Quackdown on feeding ducks at Doncaster park

Ducks take to the shade on a hot sunny day in Sandall Park, Wheatley Hills.

Ducks take to the shade on a hot sunny day in Sandall Park, Wheatley Hills.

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It is a tradition dating back nearly 80 years – but feeding bread to the ducks in Sandall Park could soon be history.

Officials at the group Friends of Sandall Park have launched a major campaign to stop people from tossing bread into the lake because of concerns over animal welfare and what they consider to be fly-tipping of food.

Sandra Crabtree, chairman of FoSP, said her group was concerned about the issue. Some families have already been approached by volunteers and asked to stop.

Mrs Crabtree said: “This practice has gone on ever since the park got a lake in 1939, but it is having a hugely detrimental effect on the lake and the wildlife.

“White bread causes angel wing in the ducks and geese. This results in deformities in their wings – bones stick out with no feathers on them – disease and ultimately a horrible death.

“It pollutes the water, attracts rats and is no benefit to the seagulls who squabble over it.

“It also increases the number of Canada geese that fly in and create all the mess that is a danger to health and results in the most common complaint about the park – poo on the paths.”

The group is also concerned about problems with people dumping large amounts of bread.

The Friends group regards it as fly-tipping and believes it creates a major pollution and rat problem and a concerted effort is being made to catch those who are doing it.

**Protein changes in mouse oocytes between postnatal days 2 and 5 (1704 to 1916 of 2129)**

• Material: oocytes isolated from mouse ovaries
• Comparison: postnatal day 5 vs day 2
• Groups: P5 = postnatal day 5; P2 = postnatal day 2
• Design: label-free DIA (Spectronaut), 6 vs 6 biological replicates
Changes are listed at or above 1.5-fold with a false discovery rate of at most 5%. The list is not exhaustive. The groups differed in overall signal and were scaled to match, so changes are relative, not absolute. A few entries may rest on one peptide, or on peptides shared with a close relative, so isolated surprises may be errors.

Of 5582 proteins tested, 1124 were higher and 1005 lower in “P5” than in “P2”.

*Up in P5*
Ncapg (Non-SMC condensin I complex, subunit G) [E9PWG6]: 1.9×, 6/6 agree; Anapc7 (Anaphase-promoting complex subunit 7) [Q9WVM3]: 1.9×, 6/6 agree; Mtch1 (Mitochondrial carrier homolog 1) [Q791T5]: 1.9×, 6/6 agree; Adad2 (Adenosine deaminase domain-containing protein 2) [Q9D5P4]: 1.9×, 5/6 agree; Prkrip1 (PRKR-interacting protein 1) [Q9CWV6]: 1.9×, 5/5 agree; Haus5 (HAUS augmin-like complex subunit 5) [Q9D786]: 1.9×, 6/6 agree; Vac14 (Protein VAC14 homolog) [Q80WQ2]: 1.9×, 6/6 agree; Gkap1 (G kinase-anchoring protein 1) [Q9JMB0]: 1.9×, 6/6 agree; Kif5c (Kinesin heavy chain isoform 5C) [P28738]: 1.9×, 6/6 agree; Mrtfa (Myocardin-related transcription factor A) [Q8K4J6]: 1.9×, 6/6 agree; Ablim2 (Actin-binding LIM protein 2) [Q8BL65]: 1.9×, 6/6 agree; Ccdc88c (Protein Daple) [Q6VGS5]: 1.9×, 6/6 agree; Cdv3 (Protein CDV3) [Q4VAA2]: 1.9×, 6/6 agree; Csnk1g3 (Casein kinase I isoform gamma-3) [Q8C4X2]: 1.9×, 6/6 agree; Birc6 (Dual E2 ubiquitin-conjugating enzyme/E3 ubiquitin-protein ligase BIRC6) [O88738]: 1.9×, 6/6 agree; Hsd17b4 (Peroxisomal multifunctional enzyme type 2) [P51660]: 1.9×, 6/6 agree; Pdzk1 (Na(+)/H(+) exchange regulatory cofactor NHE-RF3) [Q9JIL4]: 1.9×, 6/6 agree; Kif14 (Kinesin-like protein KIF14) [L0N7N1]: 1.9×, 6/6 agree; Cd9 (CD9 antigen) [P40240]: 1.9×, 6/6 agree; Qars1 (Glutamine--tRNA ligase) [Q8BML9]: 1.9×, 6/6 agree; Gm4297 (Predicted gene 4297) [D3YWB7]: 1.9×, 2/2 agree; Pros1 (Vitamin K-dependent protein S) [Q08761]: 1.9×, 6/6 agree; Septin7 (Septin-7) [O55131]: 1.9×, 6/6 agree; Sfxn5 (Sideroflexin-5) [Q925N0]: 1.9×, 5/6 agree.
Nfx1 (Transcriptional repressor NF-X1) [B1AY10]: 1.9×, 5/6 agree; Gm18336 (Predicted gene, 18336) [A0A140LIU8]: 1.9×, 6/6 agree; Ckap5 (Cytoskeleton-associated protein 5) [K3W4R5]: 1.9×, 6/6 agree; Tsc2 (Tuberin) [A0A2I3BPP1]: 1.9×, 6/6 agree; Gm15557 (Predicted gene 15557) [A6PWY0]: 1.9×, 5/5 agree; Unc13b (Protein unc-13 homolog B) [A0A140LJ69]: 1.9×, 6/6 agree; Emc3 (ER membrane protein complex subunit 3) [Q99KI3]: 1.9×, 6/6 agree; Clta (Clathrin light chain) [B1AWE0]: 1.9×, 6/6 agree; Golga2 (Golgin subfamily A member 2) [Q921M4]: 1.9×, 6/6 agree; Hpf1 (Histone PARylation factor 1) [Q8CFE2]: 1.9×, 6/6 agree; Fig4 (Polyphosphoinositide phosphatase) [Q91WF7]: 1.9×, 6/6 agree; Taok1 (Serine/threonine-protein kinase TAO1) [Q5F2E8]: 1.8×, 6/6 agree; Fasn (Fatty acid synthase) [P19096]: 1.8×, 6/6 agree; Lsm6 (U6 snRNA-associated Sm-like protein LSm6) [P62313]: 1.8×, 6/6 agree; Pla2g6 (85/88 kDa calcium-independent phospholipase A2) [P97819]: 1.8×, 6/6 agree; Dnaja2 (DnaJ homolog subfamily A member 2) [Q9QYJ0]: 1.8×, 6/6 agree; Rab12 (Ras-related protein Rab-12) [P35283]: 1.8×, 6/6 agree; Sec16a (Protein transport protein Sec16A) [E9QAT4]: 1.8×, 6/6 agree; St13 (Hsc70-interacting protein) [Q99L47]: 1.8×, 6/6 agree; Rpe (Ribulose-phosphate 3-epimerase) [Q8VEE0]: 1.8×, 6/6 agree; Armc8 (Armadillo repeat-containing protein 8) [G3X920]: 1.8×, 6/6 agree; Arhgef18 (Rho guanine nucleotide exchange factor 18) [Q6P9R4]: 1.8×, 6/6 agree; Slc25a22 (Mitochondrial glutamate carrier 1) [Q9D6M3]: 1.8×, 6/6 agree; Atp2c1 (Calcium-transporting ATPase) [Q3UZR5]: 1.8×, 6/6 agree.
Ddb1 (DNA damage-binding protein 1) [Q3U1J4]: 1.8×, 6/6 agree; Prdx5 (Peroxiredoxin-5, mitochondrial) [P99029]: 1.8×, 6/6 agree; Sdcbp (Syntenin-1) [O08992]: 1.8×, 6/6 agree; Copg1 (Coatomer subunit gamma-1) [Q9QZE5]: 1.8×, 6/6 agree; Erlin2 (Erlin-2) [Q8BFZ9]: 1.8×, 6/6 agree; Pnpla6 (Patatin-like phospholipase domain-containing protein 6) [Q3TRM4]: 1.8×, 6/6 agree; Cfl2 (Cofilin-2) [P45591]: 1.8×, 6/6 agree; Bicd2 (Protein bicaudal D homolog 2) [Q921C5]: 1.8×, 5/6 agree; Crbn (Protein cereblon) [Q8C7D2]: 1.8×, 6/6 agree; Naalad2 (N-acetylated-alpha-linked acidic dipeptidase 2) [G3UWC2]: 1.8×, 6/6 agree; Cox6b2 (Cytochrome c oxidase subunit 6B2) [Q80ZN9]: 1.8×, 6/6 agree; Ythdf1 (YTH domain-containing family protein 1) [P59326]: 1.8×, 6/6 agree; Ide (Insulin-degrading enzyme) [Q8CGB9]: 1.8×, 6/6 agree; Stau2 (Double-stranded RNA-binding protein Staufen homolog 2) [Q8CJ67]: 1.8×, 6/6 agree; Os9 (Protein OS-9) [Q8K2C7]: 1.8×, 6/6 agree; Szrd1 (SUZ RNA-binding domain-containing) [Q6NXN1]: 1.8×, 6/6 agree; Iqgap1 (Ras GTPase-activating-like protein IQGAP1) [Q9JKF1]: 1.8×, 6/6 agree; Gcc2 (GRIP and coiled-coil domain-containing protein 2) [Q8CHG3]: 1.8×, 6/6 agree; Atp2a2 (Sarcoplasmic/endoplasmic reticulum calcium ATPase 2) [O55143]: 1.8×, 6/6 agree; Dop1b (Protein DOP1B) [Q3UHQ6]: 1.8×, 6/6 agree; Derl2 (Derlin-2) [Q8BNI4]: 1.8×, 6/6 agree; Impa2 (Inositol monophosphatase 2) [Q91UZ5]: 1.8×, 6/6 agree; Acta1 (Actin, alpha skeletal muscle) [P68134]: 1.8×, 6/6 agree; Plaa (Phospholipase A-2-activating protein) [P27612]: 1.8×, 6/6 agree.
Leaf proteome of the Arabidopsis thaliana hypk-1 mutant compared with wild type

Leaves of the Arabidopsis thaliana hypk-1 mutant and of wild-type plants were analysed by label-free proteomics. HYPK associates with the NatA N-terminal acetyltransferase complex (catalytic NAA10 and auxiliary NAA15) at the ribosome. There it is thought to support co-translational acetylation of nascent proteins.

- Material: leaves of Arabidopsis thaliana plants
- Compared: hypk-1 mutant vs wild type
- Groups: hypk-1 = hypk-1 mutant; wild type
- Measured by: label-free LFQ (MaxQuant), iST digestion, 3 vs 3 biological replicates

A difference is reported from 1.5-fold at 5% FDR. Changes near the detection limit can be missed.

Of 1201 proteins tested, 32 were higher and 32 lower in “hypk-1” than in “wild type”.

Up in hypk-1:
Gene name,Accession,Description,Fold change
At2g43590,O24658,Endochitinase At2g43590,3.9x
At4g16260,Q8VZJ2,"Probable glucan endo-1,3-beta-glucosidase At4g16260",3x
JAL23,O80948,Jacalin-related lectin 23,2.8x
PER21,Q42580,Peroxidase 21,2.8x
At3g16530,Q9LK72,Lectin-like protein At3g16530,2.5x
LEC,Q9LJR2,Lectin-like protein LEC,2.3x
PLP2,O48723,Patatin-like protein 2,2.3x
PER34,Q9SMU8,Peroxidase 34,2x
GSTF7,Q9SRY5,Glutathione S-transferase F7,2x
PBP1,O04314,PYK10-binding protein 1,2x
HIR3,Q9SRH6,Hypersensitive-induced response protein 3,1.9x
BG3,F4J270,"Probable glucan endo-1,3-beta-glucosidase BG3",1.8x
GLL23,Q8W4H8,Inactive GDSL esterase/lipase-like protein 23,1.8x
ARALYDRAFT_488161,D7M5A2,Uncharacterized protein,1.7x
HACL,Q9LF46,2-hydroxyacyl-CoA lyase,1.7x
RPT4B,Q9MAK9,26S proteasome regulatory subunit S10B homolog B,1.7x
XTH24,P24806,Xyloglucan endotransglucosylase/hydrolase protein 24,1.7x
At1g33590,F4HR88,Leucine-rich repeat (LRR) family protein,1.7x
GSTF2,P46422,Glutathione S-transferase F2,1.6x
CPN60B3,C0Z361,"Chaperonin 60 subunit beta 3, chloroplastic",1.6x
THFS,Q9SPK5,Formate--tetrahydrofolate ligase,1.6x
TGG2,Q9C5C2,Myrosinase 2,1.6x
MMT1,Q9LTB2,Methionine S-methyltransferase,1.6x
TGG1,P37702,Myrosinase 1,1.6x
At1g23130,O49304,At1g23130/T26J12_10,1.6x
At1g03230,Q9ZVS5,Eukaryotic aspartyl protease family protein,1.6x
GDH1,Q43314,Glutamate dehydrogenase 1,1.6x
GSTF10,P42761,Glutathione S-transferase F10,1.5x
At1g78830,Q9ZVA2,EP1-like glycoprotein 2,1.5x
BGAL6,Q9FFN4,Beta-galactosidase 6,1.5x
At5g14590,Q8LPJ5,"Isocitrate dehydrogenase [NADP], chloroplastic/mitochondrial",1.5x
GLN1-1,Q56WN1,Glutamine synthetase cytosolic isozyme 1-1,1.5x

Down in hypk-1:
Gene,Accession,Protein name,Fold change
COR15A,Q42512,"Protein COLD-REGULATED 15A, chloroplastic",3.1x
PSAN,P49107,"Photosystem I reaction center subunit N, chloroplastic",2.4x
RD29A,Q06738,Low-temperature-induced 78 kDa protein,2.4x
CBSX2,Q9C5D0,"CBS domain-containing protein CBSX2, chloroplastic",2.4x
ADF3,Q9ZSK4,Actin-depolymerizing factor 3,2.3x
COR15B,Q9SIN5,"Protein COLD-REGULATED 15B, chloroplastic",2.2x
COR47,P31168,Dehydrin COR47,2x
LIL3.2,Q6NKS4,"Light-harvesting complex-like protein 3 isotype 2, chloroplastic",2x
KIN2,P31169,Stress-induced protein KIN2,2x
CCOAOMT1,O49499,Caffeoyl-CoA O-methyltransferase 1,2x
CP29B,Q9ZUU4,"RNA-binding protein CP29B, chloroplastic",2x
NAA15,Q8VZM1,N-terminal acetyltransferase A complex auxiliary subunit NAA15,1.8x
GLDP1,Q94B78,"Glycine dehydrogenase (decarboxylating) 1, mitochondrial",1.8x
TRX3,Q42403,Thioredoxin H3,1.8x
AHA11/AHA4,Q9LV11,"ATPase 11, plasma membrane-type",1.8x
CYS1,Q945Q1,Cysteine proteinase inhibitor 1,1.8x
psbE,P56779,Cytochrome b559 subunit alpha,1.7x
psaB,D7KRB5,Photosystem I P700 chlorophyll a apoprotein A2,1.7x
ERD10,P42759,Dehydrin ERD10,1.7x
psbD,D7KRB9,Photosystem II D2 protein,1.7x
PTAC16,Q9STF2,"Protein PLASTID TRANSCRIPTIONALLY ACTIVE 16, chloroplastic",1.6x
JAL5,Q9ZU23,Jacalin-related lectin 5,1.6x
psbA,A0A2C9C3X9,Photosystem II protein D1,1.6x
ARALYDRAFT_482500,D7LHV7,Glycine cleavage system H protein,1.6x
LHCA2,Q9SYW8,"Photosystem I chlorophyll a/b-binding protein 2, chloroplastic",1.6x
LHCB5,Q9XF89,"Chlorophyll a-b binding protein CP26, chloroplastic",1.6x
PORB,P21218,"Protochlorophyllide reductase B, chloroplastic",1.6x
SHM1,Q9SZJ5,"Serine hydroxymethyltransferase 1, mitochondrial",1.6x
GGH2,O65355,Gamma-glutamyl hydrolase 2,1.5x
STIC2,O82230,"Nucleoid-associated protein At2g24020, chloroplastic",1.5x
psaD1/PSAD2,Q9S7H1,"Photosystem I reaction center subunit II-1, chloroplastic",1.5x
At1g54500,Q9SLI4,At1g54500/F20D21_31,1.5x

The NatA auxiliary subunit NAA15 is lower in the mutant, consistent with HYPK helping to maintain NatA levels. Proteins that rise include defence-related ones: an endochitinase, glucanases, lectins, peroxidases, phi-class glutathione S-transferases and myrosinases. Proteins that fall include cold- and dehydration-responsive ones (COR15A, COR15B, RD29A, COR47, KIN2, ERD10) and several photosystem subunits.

Volunteers have brought duck food to sell and will be at the park to warn people of the dangers of feeding white bread to the ducks over the next few weeks.

The RSPB have been consulted and have told the group they are keen to assist the campaign. Doncaster Council is also backing the friends group.

Ms Crabtree said the friends group was now appealing to people not to bring bread to the park, but to bring lettuce, peas, seed or duck food.

Don Crabtree, another member of the friends group, said people had already been asked to stop throwing bread to the birds.

He said: “The vast majority of people that we have approached have been very understanding.

“But there are some who say ‘we have always done this, and we will always continue to do so’.

“Some of our volunteers have taken duck food down there and offered to exchange bread for a bag of duck food.

“But there is nothing we can do to stop people if they insist on feeding the ducks bread.

“However, on the other issue, people dumping commercial quantities of bread, if we catch anyone we’ll report them to the council.”